National Intellectual Property Policy
- To ensure that the rights of different ethnic cultural groupings and creators of cultural content are respected
- To promote and facilitate the effective creation, protection, management and use of IP as a strategic tool for economic social, cultural and technological development.
- To create linkages between the economic objectives development priorities and resources.
- To assist practitioners acquire appropriate knowledge and skills in the management of intellectual property systems.
- Promote a culture that values, respects and protects the results of creative thought, innovation and invention.
The Policy recognizes the implication and place of the IP to the Zimbabwe Agenda for Socio Economic Transformation ( ZIMASSET). It points out that “innovation and creativity are central to economic growth and development and that IP has become a significant factor in both creating and using ideas that are translated into knowledge and inventions to promote innovation and economic growth”. The draft policy recognizes the key role of IP in driving economic development. Attached to the draft policy is a report on needs evaluation development oriented IP plan for Zimbabwe. The report gives a background to IP development strategy and needs evaluation. The Action Plan for implementing the national IP policy has six goals:
- Facilitation of the use of IP for economic development
- Facilitation of the use of IP for science, technology and innovation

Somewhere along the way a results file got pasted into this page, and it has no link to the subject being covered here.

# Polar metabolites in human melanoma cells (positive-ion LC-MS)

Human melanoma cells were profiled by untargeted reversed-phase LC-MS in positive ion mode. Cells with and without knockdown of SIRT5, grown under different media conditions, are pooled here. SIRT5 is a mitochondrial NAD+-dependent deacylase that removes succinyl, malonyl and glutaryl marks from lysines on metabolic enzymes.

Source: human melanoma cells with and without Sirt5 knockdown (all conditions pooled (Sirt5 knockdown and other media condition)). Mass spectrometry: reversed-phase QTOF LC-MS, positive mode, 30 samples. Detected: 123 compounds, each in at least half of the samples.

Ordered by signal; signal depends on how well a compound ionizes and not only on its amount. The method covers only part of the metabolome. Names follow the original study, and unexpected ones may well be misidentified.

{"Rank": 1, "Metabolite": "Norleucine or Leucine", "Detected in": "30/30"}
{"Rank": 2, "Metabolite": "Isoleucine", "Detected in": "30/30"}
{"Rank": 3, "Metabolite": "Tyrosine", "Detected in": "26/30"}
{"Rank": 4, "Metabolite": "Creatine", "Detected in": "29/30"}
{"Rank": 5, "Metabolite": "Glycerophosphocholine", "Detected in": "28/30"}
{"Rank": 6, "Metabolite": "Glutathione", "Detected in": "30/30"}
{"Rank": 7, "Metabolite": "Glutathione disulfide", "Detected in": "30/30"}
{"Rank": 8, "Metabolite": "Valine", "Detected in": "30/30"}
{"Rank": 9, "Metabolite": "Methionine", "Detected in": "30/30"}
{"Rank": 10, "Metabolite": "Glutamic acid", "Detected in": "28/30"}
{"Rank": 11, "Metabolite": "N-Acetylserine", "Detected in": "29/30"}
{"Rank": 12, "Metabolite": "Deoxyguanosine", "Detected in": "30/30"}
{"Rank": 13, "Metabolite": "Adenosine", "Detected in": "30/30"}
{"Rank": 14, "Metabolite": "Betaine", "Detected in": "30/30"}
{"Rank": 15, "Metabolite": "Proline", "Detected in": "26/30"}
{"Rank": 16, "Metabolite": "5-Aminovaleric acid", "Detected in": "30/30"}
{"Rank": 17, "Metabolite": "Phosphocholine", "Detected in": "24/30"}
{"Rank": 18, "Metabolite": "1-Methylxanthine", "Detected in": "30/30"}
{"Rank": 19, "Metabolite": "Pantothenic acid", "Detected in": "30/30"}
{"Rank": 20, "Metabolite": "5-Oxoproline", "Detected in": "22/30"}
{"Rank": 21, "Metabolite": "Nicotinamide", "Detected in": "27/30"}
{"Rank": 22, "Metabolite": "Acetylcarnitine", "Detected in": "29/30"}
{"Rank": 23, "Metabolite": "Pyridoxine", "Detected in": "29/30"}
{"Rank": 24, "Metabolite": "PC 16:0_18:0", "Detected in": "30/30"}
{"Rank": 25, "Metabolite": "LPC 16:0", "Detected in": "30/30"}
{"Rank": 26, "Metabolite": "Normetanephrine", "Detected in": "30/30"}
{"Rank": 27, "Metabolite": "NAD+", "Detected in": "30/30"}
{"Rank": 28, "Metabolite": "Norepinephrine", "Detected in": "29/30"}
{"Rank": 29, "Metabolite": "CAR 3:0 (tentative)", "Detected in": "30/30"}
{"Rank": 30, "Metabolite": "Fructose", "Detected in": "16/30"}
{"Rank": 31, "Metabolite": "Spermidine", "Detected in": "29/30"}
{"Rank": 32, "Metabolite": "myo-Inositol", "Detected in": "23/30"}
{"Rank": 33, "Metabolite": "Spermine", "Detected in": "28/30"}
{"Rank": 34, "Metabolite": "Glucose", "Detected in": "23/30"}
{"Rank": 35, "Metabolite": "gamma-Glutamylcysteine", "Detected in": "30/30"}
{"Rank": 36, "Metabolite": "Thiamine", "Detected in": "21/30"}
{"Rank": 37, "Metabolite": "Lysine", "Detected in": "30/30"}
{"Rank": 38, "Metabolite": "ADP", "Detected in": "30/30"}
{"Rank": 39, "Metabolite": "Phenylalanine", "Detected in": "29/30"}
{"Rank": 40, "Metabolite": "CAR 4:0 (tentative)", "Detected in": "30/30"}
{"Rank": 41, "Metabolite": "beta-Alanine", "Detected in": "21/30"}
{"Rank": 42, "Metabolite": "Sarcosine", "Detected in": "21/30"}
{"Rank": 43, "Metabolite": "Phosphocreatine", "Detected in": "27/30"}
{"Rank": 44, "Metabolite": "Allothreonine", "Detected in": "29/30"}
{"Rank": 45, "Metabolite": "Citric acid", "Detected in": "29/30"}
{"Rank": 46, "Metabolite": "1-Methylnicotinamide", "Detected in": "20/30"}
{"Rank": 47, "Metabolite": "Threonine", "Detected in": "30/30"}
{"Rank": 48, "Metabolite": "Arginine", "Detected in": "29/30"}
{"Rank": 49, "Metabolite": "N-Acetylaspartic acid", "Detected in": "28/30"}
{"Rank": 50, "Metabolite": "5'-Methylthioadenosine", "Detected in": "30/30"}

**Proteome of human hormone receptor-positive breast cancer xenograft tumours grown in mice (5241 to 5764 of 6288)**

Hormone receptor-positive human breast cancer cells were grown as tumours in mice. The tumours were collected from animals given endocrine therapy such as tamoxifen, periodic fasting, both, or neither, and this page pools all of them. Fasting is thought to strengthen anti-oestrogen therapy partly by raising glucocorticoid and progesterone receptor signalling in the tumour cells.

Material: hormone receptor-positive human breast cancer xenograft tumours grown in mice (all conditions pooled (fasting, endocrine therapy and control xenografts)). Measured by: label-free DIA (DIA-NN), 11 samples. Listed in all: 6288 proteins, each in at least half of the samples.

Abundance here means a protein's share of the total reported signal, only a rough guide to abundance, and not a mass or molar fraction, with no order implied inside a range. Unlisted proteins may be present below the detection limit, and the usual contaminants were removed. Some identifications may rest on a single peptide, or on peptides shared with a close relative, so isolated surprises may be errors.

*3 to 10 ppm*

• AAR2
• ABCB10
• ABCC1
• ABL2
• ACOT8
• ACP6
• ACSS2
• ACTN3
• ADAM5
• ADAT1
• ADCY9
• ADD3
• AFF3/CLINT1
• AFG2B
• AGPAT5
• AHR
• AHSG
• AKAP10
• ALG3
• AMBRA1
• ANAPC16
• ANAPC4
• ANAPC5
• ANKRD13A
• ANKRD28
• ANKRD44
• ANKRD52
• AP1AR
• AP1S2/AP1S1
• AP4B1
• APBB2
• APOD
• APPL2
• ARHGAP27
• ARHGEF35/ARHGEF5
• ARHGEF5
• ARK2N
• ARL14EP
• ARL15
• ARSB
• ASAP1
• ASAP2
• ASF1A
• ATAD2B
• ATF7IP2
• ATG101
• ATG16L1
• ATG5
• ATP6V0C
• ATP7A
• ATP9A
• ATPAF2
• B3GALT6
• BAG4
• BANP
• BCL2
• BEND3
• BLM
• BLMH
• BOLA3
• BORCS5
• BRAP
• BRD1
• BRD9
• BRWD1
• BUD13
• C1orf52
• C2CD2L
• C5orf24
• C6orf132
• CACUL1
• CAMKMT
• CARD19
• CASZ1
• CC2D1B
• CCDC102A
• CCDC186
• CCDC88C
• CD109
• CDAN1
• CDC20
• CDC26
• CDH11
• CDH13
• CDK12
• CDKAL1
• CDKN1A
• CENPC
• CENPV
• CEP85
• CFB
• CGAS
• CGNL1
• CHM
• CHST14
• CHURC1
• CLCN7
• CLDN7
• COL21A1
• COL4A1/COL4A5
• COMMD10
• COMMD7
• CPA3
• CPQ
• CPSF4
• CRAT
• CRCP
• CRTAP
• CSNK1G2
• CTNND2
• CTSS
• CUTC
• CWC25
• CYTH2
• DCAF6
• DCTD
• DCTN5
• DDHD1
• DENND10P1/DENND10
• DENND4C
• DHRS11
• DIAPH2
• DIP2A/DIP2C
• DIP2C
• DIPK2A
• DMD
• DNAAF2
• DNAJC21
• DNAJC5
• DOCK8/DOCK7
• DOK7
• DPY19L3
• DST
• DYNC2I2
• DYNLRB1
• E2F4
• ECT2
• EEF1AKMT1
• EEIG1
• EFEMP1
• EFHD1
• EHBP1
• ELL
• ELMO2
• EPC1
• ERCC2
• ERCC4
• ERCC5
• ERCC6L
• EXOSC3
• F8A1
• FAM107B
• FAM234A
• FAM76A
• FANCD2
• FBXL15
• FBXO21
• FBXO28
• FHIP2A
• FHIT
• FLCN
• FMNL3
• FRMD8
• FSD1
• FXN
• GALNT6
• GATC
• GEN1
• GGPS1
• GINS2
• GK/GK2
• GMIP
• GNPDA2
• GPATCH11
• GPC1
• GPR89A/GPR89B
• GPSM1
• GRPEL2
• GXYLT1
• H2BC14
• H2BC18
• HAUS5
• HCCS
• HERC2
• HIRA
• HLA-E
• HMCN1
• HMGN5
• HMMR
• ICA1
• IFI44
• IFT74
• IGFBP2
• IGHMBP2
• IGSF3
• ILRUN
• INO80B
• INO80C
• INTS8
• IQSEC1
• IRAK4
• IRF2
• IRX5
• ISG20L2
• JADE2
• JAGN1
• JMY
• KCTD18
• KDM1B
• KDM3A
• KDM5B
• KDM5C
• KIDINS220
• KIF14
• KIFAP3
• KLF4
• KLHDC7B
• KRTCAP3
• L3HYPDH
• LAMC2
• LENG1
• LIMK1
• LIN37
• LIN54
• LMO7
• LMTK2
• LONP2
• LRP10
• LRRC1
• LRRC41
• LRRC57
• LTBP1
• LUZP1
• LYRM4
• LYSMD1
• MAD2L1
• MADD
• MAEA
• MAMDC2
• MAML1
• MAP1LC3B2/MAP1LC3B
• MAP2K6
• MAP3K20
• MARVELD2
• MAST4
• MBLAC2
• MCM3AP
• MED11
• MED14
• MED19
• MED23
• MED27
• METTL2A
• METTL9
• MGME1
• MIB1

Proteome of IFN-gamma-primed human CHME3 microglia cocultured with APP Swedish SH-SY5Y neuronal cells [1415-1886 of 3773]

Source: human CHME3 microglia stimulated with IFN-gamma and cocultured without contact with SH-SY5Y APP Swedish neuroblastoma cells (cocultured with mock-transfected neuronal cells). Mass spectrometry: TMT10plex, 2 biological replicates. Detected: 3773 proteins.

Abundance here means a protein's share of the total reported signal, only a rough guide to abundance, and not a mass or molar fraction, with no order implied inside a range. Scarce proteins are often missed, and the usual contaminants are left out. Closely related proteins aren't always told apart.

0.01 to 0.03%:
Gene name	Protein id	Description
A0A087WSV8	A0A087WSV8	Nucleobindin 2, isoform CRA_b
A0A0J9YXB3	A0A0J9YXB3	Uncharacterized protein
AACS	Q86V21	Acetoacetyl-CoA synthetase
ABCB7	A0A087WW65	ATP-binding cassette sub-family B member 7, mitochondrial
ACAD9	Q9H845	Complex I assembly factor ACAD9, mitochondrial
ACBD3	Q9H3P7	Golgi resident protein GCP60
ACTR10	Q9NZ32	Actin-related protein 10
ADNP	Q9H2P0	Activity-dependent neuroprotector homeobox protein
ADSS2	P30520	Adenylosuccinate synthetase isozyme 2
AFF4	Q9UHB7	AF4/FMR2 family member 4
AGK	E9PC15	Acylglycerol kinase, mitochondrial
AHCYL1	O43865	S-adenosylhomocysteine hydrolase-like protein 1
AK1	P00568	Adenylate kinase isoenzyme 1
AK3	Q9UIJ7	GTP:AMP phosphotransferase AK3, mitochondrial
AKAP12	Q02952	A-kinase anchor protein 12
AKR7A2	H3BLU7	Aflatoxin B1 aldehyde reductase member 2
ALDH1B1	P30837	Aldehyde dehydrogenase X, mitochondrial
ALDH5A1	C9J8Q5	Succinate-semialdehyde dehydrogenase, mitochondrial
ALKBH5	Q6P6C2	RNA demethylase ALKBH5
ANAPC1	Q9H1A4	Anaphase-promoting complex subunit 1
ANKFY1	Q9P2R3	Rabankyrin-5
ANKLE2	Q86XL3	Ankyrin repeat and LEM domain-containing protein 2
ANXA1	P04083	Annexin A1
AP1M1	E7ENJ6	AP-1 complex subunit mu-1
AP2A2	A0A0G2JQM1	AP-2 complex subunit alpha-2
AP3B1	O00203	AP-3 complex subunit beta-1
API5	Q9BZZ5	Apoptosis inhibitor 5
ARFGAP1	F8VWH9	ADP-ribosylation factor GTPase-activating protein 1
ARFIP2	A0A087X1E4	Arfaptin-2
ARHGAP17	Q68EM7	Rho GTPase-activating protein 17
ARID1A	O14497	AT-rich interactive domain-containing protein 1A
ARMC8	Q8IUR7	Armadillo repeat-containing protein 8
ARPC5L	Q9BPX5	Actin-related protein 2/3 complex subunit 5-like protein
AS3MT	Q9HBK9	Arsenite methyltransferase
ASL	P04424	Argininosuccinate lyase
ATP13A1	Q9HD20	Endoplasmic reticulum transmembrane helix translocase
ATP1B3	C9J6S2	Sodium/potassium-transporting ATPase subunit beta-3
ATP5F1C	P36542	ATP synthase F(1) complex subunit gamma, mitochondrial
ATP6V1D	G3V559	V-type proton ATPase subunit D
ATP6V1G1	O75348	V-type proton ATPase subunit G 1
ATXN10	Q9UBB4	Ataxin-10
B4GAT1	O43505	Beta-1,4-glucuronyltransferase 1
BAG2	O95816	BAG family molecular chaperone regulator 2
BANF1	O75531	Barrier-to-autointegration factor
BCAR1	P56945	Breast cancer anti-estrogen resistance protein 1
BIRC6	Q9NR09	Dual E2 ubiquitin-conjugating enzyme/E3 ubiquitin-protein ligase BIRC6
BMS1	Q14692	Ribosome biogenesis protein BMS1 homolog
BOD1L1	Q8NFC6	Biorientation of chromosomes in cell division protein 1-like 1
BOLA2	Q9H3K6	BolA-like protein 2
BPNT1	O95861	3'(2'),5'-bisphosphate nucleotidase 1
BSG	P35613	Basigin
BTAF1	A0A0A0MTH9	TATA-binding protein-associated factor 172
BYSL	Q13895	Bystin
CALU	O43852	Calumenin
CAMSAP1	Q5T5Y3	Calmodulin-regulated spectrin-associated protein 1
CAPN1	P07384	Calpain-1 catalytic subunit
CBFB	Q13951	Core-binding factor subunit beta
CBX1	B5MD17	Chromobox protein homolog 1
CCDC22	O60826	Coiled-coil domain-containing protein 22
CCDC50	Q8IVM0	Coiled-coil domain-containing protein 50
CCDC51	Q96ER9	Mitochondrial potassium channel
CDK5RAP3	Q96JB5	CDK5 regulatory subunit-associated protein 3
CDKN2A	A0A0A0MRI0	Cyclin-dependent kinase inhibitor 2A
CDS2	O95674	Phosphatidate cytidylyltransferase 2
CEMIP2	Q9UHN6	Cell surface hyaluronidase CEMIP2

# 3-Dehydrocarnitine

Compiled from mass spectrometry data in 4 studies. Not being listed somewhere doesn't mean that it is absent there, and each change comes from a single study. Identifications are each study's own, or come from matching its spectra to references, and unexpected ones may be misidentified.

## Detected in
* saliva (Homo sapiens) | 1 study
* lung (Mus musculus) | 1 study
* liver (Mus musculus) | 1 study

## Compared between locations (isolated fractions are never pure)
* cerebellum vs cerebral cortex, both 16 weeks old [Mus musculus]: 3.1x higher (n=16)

- Facilitation for the use of IP in other sectors
- Facilitation for the use of IP rights for growth and competitiveness of SMEs
- Facilitation of the use of IP rights in social development
- Facilitation for the use of IP for cultural development
A Government Committee on intellectual property was set up in 2012. In December 2014 a draft Intellectual policy was produced by the inter-ministerial committee on intellectual property and was distributed to stake holders in arts and culture and in particular organisations of creators and rights holders. This draft policy reviewed and validated at a meeting held in December in Harare with the participation of a representative of World Intellectual Property Organisation (WIPO) and African Regional Intellectual Property Organisation.
The Policy read in tandem with the Copyright and Neighbouring Rights Act seeks to promote artistic work. According to the Act, artistic work means “a graphic work, photograph, sculpture or collage, irrespective of its artistic quality or an architectural work or a work of artistic craftsmanship”. The Policy empowers collecting societies like ZIMURA and ZIMCOPY to:
- Act for owners of copyright in the management of their rights
- Represent owners of copyright in the negotiation and administration of licence schemes
- Negotiate or grant licences either as owners or prospective owners of copyright.
The Policy, thus, seeks to promote the right of producers of cultural goods thereby safeguarding their livelihoods. Zimbabwean artists are being hard hit by the piracy scourge, thus, the Policy seeks, among other things to counter the effects of piracy. The Policy is expected to protect artists from the exploitation of their works and the violation of their rights
It is difficult to determine